Illinois Gov. J.B. Pritzker says he’s pushed presumptive Democratic presidential nominee Joe Biden to pick Sen. Tammy Duckworth as his running mate, arguing that she would highlight President Trump’s successful attempts to avoid being drafted during the Vietnam War.
Trump “ran away from service at a time when the country needed him,” Pritzker, a Democrat, said during a wide-ranging interview with Yahoo News’ “Skullduggery” podcast.
Biden has said he will announce his selection next week, and Duckworth, an Illinois Democrat, is among a handful of women he is said to be most seriously considering for the job. Duckworth is a combat veteran who lost her legs and some mobility in her right arm in 2004 after a helicopter she was flying in Iraq was struck by a rocket-propelled grenade.
Trump, meanwhile, was excused from military service in the 1960s after a doctor diagnosed him as having bone spurs in his heels. “I had a doctor that gave me a letter — a very strong letter on the heels,” Trump told the New York Times in 2016.
“A war hero would make a terrific vice president of the United States,” Pritzker said. “I think that she not only has proven herself to be a great legislator, but also she will show up Donald Trump as someone who ran away from service at a time when the country needed him, and he’s not somebody that stands up for the military. He runs away.”
Pritzker, a former entrepreneur and Hyatt Hotels heir who spent a large chunk of his personal fortune to get elected, also told Yahoo News he will not tolerate federal agents descending on Chicago to disturb citizens who are peacefully protesting.
For several weeks, federal law enforcement agents have battled protesters in Portland, Ore., although the operation now appears to be winding down. Trump has suggested he would send federal agents to other cities that have seen protests against police violence, including Chicago.
Last month the president blasted Pritzker and Chicago Mayor Lori Lightfoot for not doing enough to control the city’s rampant gun violence. Murders have surged in Chicago this year, with 414 killings compared with 275 by this time last year. On May 31, 18 people were killed in a single 24-hour period, breaking modern records in a city that has long contended with violent crime.
Pritzker said federal agents are now arriving in Chicago, but only to work with the police on violent crime investigations and not to control protests.
“We’re always on alert and deeply concerned that President Trump will try to do in Chicago what he has done in Portland,” Pritzker said. “Sending those Federal Protective Service troops to really cause mayhem where there didn’t need to be any — that was a deep concern of mine, and I expressed it loudly and often before we saw any agents arrive.”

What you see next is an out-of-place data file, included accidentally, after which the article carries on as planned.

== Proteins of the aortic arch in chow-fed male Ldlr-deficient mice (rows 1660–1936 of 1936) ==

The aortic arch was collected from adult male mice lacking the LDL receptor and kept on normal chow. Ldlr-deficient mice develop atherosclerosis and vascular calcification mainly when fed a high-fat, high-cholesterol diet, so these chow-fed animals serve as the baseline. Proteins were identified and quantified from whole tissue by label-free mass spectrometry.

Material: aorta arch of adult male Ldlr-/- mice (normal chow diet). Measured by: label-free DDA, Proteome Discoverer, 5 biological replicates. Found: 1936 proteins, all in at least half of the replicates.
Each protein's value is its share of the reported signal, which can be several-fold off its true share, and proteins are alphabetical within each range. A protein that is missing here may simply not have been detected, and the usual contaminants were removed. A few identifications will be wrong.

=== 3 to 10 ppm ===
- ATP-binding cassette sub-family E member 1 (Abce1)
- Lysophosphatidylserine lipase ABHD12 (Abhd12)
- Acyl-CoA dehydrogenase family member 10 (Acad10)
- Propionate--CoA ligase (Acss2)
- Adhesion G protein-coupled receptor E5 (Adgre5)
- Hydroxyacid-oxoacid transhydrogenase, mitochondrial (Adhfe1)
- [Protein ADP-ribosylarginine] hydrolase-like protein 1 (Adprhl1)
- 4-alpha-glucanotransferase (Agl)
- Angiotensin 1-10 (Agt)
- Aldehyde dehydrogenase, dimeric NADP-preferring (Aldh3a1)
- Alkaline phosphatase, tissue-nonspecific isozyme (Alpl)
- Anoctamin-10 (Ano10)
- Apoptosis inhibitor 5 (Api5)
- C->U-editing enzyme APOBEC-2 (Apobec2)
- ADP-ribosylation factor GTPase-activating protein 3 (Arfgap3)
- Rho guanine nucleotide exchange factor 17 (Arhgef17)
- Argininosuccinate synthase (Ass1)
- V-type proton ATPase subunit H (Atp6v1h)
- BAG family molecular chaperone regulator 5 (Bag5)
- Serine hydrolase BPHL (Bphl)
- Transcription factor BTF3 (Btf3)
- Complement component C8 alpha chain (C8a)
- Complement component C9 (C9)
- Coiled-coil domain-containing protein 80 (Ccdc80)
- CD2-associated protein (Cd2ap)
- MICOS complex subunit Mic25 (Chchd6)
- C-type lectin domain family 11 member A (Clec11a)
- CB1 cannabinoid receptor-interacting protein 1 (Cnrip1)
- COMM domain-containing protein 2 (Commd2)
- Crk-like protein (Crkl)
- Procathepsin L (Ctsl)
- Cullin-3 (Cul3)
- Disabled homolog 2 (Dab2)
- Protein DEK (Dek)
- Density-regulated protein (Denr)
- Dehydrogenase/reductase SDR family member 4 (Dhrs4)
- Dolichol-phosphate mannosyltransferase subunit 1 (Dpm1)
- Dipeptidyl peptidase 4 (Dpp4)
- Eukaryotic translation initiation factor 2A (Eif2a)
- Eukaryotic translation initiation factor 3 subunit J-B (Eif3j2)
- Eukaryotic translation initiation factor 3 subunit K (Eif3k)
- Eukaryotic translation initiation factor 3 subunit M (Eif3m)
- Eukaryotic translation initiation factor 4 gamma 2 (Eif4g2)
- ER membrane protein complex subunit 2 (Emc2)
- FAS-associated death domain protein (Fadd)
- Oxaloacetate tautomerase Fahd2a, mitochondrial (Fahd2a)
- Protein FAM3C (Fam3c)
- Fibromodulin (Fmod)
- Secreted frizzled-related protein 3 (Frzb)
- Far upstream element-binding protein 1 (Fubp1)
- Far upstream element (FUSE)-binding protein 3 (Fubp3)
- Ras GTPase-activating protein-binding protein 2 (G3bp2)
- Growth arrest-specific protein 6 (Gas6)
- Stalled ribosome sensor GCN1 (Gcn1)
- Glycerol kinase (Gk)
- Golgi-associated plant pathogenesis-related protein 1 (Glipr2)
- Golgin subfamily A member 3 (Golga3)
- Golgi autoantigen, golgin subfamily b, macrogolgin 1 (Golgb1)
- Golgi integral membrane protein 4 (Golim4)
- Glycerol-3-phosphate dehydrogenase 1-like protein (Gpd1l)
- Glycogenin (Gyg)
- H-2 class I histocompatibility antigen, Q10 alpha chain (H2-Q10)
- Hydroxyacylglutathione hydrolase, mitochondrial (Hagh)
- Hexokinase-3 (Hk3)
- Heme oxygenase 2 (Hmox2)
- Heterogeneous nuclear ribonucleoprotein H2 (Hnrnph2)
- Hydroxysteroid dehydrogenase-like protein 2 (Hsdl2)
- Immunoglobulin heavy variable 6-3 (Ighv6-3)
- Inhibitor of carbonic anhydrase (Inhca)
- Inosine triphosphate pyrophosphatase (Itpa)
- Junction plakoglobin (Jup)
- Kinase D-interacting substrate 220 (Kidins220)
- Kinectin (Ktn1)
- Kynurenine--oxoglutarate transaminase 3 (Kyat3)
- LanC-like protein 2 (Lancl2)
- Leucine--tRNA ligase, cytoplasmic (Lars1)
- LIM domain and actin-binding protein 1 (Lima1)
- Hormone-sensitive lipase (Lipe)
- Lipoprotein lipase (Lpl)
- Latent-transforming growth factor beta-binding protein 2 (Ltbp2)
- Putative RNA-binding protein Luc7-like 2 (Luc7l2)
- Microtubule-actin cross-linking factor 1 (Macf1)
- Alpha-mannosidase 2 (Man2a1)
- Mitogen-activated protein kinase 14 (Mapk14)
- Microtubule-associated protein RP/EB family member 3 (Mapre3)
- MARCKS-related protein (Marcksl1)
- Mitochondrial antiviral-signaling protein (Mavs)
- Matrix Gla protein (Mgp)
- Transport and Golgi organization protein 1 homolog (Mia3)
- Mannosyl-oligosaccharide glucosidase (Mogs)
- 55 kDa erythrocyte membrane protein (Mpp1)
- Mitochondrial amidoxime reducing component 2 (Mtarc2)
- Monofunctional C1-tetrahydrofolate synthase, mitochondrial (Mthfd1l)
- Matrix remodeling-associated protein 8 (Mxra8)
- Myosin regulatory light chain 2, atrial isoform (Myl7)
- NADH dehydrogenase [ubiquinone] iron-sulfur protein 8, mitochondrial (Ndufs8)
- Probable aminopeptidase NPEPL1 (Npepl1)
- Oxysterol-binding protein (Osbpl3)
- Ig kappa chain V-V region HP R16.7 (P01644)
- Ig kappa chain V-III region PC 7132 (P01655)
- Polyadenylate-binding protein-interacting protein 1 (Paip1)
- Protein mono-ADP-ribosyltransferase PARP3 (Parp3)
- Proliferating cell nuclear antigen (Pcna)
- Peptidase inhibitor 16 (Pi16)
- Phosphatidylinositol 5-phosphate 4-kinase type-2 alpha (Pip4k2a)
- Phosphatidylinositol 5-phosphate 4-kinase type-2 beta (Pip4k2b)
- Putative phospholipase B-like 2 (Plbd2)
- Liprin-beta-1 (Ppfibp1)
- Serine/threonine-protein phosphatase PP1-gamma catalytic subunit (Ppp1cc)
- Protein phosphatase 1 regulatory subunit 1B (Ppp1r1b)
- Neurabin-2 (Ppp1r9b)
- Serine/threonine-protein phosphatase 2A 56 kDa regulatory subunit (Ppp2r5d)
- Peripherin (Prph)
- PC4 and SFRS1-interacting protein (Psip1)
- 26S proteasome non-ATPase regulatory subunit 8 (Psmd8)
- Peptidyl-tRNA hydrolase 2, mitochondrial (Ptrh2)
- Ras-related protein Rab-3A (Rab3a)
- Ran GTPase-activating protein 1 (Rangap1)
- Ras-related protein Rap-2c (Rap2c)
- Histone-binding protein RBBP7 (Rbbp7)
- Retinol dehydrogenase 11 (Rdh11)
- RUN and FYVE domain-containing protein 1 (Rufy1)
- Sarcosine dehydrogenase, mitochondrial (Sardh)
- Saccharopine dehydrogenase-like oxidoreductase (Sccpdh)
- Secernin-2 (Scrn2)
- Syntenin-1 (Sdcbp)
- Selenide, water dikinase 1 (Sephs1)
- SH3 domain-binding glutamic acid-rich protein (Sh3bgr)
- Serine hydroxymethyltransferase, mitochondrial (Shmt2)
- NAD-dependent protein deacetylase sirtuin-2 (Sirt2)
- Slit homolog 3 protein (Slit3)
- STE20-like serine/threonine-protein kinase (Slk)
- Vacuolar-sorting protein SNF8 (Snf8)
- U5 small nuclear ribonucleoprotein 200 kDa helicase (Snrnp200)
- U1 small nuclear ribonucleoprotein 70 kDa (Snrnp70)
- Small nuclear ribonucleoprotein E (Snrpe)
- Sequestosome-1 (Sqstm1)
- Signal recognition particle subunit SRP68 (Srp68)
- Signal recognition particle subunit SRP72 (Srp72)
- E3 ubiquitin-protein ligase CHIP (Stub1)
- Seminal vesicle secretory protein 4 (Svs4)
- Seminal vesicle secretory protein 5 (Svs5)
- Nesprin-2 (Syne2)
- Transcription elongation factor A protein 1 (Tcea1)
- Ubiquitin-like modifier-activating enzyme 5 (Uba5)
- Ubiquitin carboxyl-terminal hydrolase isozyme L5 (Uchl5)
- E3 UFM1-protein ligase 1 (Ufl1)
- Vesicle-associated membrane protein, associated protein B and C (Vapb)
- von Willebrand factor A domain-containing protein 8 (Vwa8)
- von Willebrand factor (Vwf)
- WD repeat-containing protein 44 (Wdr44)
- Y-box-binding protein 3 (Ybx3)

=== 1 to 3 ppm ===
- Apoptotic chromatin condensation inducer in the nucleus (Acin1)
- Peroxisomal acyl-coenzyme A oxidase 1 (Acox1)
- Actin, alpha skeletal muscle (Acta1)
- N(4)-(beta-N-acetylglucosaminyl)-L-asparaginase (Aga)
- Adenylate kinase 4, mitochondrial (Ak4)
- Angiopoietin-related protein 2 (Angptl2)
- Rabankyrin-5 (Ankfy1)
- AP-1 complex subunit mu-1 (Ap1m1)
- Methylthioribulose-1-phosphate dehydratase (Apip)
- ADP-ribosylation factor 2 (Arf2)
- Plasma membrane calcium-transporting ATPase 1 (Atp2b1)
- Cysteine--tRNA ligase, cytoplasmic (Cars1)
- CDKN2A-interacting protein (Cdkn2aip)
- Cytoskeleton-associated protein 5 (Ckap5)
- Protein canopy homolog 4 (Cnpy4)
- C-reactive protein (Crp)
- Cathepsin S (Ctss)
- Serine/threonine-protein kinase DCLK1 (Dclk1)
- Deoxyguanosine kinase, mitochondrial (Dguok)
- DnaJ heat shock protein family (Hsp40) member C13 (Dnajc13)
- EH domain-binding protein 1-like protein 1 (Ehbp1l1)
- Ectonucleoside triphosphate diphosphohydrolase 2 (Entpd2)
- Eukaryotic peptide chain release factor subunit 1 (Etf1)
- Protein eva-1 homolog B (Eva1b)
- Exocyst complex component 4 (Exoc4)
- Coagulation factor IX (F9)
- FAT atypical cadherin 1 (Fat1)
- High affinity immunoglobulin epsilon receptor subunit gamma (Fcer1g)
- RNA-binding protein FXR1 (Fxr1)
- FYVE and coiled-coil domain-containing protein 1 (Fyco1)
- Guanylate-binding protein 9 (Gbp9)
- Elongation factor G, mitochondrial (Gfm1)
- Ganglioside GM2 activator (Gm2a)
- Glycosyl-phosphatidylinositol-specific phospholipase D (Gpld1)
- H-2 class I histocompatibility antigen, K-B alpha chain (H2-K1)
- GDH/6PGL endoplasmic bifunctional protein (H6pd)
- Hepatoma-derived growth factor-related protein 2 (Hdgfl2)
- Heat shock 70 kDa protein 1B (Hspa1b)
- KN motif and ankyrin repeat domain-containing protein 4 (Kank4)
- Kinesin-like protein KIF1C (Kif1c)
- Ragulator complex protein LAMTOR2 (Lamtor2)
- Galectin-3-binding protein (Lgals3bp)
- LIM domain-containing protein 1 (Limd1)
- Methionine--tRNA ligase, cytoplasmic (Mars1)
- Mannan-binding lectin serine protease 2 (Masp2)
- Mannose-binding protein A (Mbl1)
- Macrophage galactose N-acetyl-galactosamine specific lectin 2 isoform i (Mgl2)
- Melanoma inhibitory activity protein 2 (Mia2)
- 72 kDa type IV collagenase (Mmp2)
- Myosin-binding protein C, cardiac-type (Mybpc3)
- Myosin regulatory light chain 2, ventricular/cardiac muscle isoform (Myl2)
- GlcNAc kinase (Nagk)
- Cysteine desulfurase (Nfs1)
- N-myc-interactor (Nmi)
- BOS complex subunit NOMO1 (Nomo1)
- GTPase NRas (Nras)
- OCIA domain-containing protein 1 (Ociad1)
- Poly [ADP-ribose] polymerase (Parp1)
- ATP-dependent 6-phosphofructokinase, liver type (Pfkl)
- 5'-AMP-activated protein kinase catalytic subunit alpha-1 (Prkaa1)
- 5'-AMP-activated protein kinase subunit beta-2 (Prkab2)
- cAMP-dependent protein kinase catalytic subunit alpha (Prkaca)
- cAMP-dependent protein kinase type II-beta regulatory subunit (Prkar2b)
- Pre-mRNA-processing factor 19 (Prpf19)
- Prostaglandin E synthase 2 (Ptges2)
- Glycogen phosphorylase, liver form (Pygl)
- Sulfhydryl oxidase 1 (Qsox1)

Pritzker said the federal investigators in Chicago are working with the local office of the Drug Enforcement Administration and the Bureau of Alcohol, Tobacco, Firearms and Explosives. He added that plans were made several weeks ago for them to assist with violent crime investigations.
But he said he is planning to continue to monitor their work in the city because “frankly, every day I wake up concerned that the federal government, that Donald Trump will turn it into Portland.”
“We need to take the temperature down, and putting out secret police forces that people don’t know where they came from or what they’re doing there, that doesn’t help at all,” Pritzker continued. “There were protests that were very important for people to hear around the racial inequities that exist in our society, and I think people of all stripes, political stripes and otherwise, have come to understand that we must address that now. That is not something that needs to be put down by police.”
Pritzker also commented on Illinois state House Speaker and Democratic Party Chair Michael Madigan, who was recently implicated in a bribery scheme by federal officials. Madigan has not been charged with a crime but has been publicly linked by prosecutors to a scandal involving an energy utility.
A growing number of Democratic lawmakers in Illinois have called on Madigan to resign, though Pritzker has so far only said Madigan should leave office if the allegations prove true. Asked about his position, he elaborated, calling the allegations “serious.”
“Let’s start with the fact that this massive utility has committed massive infractions,” Pritzker said.
“They’ve been found guilty, essentially. They’ve pled guilty, and in the process of that, all kinds of things are coming to light, and we need answers to those questions, because there hasn’t been any direct indictment. There’s an implication, absolutely, about a number of people in there. We need to know much, much more. But the truth is that we have a real problem here. There is no doubt about it.”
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July 30, 2020 at 06:03PM